HomeNewsOnslaught against Zimbabwe lawyers intensifies

Onslaught against Zimbabwe lawyers intensifies

By Fazila Mahomed

With Zimbabwe’s socio-political and economic state rapidly deteriorating, there is no sign of relief as at least a dozen human rights lawyers have been arrested and arraigned before the courts. 

The recent refusal by a Harare magistrates court to allow lawyer Beatrice Mtetwa to be the lead counsel in detained journalist whistleblower Hopewell Chin’ono’s case has drawn widespread international condemnation.

Mtetwa, a renowned human rights lawyer, was on August 18, 2020 found guilty of contempt and scandalizing the court after the court said she had:

“… portrayed Chin’ono’s arrest as an abduction by state security agents in a bid to spark world outrage.”

Presiding magistrate Ngoni Nduna recommended the Law Society of Zimbabwe (LSZ) withdraw her practicing licence and further instructed the Prosecutor General to institute contempt of court proceedings. 

An increasing number of organisations related to human rights and law have pledged solidarity with Mtetwa, condemning the country’s judiciary for the manner in which they handled her case.

Freedom Under Law (FUL) executive director Nicole Fritz described Mtetwa as “not only supremely skilled but brave, fearless and indefatigable”.  

Mtetwa has been providing legal defence to those targeted by the Zimbabwean government, first under Robert Mugabe, now under Emmerson Mnangagwa, for well over 20 years.

According to Fritz: “Her (Mtetwa’s) clients haven’t only been human rights activists or opposition politicians, but ironically the war veterans too. She’s been jailed, even beaten in the past.

“And yet the ruling is still breath-taking for its abject vindictiveness.”

 Mtetwa’s spirit remains strong.

She told Daily Maverick: “Of course, my spirit will be dampened where I’m treated as if I am the accused when I am merely defence counsel.

“If I have erred, why do you (magistrate) punish the accused person (Chin’ono)?

“Why do you not ask the accused person if they want to change their counsel? Why does the court want to decide for him?

“Surely a magistrate has no power to order that I be prosecuted where there hasn’t even been an investigation.

“You can see that everything is being done from back to front as opposed to presumption of innocence. I’m afraid they will use this for younger lawyers in order to intimidate them, particularly human rights lawyers,” Mtetwa said.

The Bar Council of England and Wales (The Bar Council) and the Bar Human Rights Committee of England and Wales (BHRC) condemned the ruling against Mtetwa.

They have called upon Nduna to “immediately revoke the judgement”, and urged Zimbabwean authorities to ensure full compliance with their duties under the United Nations basic principles on the role of lawyers.

The Bar Council and BHRC also exhorted Zimbabwean authorities to ensure that lawyers are able to perform their professional functions, “without intimidation, hindrance, harassment or improper interference nor threat of prosecution or other sanctions”.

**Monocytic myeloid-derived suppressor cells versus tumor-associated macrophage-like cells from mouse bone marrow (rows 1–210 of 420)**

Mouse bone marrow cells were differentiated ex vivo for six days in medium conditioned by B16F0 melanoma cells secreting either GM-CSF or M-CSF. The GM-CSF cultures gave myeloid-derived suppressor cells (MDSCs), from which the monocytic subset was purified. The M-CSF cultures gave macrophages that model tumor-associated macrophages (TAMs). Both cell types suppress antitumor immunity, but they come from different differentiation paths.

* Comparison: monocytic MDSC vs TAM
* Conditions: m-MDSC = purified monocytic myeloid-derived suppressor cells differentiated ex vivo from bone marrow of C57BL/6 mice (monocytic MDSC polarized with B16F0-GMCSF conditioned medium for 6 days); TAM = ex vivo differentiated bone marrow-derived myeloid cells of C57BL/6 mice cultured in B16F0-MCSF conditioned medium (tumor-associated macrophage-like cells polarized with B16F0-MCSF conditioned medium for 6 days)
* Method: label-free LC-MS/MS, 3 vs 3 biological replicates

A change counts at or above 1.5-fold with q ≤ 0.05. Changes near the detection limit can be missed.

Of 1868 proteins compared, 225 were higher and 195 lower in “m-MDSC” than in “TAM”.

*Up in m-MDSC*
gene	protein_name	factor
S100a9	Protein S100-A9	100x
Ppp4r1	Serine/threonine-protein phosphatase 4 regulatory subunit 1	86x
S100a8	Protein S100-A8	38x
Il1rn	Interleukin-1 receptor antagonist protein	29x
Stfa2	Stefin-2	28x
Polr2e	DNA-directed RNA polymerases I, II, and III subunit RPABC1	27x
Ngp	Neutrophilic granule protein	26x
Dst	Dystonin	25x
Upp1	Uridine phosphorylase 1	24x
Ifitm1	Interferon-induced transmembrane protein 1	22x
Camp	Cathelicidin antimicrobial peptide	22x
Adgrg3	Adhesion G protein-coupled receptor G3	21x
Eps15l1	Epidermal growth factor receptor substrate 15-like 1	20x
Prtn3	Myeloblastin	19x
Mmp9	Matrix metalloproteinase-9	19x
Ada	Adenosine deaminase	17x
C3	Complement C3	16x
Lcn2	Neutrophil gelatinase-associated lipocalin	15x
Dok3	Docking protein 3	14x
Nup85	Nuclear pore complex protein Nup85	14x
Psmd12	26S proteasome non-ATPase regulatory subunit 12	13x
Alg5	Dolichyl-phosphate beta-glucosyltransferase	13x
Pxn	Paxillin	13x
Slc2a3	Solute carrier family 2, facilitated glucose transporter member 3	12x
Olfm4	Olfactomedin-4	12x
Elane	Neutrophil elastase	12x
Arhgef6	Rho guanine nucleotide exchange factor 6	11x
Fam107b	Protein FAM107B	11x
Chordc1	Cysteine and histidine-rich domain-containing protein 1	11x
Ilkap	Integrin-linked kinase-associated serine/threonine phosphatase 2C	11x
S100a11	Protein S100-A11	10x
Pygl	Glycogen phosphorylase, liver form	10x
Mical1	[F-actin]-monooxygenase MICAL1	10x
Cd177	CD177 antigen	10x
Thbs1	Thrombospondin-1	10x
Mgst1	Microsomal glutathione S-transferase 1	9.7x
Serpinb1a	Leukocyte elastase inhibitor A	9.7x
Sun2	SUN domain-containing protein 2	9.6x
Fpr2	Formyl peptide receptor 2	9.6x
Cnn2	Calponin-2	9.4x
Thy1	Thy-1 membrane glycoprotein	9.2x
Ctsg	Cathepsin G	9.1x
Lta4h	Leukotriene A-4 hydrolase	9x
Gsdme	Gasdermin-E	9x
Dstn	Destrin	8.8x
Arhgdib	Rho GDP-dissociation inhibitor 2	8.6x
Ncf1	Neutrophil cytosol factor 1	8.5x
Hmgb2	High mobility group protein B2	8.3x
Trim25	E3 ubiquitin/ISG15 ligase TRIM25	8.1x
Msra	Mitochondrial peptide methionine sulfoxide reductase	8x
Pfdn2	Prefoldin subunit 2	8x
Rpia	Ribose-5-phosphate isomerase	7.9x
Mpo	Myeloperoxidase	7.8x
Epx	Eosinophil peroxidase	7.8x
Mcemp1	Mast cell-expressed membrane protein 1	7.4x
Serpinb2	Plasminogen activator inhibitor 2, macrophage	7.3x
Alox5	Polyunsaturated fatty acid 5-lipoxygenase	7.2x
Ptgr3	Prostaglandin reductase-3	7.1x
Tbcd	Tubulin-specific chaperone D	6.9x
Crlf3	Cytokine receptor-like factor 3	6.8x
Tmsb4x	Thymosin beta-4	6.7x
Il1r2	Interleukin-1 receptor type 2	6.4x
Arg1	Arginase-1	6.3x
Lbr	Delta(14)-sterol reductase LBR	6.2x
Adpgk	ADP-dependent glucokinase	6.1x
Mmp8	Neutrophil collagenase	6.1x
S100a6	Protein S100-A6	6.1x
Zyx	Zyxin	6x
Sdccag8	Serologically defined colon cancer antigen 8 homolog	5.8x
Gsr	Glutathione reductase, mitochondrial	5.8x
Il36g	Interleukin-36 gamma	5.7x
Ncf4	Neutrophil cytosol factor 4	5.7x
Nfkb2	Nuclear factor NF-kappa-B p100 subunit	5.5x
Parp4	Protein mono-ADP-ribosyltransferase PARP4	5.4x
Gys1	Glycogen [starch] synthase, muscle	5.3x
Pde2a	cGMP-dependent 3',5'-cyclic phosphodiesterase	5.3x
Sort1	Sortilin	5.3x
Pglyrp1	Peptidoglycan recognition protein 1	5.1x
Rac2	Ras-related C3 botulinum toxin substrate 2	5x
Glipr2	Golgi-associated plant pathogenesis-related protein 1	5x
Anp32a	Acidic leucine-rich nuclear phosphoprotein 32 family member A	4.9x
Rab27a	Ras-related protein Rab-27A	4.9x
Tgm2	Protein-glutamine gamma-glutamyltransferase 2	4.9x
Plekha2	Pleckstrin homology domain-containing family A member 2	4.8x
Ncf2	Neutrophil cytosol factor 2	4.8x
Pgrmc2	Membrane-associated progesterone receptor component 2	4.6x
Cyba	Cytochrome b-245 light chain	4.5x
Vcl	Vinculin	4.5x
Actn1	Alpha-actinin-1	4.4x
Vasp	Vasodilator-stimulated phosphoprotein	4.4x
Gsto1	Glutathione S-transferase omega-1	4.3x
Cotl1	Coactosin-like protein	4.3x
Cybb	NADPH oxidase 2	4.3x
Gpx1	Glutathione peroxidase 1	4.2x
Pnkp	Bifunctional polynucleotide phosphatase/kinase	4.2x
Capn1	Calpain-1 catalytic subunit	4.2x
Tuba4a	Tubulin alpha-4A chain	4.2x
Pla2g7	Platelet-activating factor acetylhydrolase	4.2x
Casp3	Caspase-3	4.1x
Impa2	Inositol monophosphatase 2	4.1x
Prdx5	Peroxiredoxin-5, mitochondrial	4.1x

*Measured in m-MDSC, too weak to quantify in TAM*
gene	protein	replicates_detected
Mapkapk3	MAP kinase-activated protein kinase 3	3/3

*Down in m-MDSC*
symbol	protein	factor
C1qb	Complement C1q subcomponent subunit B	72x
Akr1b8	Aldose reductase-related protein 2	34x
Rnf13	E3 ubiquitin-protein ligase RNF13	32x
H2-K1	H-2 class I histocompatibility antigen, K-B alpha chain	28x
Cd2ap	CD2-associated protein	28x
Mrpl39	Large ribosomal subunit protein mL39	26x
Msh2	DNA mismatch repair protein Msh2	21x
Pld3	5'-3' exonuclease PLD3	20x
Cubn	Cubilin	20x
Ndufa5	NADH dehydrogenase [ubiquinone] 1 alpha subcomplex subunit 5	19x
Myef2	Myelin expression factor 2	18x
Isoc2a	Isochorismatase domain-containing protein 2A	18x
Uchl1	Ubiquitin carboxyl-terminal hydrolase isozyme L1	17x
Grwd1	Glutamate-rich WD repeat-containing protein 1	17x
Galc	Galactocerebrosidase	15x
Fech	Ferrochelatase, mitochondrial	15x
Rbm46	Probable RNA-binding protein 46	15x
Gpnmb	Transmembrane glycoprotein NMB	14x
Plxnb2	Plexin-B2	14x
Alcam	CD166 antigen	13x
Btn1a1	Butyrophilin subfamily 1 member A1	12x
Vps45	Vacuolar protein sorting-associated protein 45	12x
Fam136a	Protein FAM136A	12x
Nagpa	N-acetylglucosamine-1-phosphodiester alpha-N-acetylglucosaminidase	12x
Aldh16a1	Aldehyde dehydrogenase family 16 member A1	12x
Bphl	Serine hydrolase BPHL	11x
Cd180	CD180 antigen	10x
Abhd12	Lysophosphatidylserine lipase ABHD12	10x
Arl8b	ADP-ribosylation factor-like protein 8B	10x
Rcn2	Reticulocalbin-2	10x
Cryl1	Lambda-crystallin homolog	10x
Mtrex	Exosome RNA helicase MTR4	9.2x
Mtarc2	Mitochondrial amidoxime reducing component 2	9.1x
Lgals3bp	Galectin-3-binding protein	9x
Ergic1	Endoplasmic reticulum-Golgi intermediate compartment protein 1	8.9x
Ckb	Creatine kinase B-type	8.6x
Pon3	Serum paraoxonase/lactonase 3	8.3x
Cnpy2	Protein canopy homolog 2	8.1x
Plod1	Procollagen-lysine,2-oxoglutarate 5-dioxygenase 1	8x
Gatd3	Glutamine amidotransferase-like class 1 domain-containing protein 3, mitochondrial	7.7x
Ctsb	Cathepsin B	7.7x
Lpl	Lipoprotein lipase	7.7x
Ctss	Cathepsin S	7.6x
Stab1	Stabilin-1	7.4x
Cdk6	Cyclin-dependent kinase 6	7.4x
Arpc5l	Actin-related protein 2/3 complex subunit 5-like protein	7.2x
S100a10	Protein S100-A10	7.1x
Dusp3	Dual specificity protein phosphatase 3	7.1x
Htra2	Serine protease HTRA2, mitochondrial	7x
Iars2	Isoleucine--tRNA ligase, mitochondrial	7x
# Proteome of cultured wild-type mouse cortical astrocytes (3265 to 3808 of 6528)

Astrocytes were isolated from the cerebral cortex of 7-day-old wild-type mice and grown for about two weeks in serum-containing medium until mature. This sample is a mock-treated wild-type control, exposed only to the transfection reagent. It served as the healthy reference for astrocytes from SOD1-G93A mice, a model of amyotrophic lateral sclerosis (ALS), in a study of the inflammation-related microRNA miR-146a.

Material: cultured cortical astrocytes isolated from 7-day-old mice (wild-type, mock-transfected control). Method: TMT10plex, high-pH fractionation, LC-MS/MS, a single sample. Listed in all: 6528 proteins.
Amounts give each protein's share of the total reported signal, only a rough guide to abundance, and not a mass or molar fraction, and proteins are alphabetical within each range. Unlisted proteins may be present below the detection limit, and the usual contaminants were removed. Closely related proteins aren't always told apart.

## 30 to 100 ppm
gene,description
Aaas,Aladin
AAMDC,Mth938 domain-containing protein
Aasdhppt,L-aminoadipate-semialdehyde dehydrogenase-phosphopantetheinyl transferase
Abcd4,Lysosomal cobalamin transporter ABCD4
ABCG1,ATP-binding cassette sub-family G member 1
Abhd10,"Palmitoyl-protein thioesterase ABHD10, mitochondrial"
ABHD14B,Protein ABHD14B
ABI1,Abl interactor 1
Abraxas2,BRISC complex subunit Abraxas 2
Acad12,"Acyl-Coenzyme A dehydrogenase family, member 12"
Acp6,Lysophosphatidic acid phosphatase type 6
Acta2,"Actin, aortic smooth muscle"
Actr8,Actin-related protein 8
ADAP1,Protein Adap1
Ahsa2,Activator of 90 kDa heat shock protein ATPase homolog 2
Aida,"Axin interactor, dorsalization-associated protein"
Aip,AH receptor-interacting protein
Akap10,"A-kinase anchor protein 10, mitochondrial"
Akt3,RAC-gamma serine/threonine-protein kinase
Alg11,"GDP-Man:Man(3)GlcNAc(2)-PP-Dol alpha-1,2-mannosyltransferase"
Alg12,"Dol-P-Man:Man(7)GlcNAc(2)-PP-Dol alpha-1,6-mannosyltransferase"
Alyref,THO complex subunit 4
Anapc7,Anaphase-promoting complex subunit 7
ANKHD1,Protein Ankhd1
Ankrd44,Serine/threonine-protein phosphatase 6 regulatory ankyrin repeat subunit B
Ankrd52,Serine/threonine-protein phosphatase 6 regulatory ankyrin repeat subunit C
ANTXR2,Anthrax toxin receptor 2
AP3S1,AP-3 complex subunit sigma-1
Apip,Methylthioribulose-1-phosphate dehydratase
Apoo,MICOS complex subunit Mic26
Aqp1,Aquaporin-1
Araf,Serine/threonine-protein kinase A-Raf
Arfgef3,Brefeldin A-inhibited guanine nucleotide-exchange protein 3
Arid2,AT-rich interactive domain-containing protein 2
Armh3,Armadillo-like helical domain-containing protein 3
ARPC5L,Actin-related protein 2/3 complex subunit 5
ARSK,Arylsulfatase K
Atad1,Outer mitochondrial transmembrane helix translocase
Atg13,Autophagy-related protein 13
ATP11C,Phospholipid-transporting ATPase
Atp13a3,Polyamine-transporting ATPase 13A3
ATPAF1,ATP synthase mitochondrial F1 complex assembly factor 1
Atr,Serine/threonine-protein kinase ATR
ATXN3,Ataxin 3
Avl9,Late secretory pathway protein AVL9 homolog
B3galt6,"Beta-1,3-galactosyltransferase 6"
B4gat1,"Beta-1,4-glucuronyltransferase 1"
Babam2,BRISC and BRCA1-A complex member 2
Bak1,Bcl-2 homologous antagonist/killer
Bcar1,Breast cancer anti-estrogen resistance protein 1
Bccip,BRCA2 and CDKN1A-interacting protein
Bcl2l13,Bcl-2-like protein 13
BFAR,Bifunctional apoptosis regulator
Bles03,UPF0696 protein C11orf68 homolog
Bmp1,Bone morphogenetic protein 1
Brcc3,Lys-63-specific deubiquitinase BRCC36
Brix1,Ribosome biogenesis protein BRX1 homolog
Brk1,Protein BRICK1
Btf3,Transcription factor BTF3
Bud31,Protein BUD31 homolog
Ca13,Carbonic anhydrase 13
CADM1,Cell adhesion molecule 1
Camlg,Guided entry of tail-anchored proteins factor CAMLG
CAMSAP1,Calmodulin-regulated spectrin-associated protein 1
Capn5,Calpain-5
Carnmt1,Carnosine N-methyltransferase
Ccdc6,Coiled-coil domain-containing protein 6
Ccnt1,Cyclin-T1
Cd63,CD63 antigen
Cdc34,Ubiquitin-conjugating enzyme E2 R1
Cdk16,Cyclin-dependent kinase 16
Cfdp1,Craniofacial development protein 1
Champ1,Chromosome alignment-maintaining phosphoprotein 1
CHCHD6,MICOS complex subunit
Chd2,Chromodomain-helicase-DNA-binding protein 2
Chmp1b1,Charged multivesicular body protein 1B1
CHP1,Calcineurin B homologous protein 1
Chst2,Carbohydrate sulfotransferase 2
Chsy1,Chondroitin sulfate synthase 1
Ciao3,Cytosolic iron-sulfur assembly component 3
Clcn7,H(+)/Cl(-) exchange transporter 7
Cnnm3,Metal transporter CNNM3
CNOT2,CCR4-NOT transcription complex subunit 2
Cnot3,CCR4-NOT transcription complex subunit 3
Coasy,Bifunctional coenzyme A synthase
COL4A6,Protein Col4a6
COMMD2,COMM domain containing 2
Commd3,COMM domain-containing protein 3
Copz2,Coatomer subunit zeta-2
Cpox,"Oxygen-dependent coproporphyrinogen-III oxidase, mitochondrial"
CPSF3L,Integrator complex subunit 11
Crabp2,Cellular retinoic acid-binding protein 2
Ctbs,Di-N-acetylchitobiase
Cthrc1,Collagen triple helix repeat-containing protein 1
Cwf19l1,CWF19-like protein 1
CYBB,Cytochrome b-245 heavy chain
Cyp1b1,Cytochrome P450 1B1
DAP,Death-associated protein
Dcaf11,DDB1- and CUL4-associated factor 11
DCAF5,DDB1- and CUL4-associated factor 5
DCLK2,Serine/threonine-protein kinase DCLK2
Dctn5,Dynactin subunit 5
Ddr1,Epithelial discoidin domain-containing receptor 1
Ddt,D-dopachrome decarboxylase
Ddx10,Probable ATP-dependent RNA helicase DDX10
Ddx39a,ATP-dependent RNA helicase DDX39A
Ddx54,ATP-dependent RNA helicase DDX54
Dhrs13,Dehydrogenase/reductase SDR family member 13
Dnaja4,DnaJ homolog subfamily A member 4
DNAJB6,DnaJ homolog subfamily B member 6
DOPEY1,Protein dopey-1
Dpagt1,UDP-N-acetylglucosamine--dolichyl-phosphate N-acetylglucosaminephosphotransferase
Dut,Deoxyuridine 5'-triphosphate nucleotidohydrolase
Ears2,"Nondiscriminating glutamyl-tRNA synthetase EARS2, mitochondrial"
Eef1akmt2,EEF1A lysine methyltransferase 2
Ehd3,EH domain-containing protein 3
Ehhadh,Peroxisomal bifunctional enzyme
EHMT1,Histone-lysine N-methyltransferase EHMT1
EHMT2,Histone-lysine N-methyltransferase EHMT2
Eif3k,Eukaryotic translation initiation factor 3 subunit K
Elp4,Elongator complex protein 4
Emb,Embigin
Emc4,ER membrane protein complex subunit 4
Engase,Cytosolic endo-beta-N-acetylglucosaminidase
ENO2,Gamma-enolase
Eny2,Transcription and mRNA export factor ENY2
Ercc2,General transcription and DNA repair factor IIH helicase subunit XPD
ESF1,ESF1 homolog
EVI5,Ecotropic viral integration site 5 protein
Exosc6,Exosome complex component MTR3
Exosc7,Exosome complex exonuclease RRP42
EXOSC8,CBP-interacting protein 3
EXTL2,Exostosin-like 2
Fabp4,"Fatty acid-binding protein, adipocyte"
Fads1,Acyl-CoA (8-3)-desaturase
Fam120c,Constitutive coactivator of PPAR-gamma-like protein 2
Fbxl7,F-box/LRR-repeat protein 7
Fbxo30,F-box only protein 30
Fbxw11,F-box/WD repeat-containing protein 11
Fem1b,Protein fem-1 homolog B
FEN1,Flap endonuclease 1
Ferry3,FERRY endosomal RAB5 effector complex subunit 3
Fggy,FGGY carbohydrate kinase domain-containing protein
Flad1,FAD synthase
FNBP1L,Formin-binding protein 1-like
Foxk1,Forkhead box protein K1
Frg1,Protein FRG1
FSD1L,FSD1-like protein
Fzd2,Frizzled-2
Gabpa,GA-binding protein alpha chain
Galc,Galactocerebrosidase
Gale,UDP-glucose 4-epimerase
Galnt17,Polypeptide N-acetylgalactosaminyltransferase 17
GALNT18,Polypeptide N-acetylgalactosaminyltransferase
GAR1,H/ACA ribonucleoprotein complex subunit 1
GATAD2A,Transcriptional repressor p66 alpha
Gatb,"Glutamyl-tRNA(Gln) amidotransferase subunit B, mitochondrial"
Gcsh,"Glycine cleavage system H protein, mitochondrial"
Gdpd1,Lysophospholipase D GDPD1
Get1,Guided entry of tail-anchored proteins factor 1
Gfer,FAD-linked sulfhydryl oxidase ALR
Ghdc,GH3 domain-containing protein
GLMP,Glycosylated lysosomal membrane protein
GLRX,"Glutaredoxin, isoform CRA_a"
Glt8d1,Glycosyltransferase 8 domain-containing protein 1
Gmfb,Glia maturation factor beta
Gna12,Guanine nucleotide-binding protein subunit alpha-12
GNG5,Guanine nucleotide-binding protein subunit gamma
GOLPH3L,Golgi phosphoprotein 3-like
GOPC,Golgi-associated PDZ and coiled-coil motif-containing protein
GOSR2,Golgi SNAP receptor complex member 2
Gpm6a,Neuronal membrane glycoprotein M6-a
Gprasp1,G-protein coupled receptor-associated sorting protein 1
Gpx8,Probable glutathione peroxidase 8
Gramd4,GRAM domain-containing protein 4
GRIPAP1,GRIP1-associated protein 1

Mtetwa welcomed the support,  saying, “It just shows how unprecedented this ruling was.

“It is being frowned upon by the entire civilised legal community. It simply doesn’t make sense and makes me feel that yes I’m being persecuted by the state for doing my work.”

Justice, Legal and Parliamentary Affairs minister Ziyambi Ziyambi denied any wrongdoing on the part of the government. He dismissed Mtetwa’s actions as grandstanding.

 “A good lawyer follows the due process of the court and doesn’t appeal to the political process,” Ziyambi claimed.

“If you go to court, the moment you start appealing to the political process you are interfering with the court process and you then turn around and say that the executive has captured the judiciary.”

Since the beginning of the lockdown in Zimbabwe on March 31, at least a dozen lawyers have been arrested and charged while some were released without charge.

On August 19, lawyer Doug Coltart was in court, accused of “plotting to foment civil disobedience”, after he and four trade unionists were caught in possession of Paulo Freire’s book: Pedagogy of the Oppressed. 

Coltart told Daily Maverick: “There is clearly a very sustained attack on the legal profession as evidenced by what has happened to Beatrice, the various criminal prosecutions brought against myself and more than 10 other lawyers just in the past year.

“It’s very concerning, the chilling effect it has generally on the legal profession and people’s access to justice because with all of these prosecutions against lawyers, fewer and fewer lawyers will be willing to take up these kinds of human rights cases.”

Both Mtetwa and Coltart were not able to attend any of Chin’ono’s bail hearings during last week because Mtetwa has been representing Coltart.

Earlier this month, human rights lawyer Obey Shava was detained together with his three clients, who are MDC Alliance activists.

They were arrested while together, on their way to Harare Central Police Station to report as part of their bail conditions.

The three female activists who include member of parliament Joana Mamombe and youth leaders Cecilia Chimbiri and Netsai Marova were out on bail after they were arrested in May and accused of staging their own abduction.

Since the beginning of lockdown in March, lawyers Tendai Biti, Thabani Mpofu, Tapiwa Makanza, Admire Rubaya and Miriam Chiba have been arrested on varying charges, all related to dissent. — Daily Maverick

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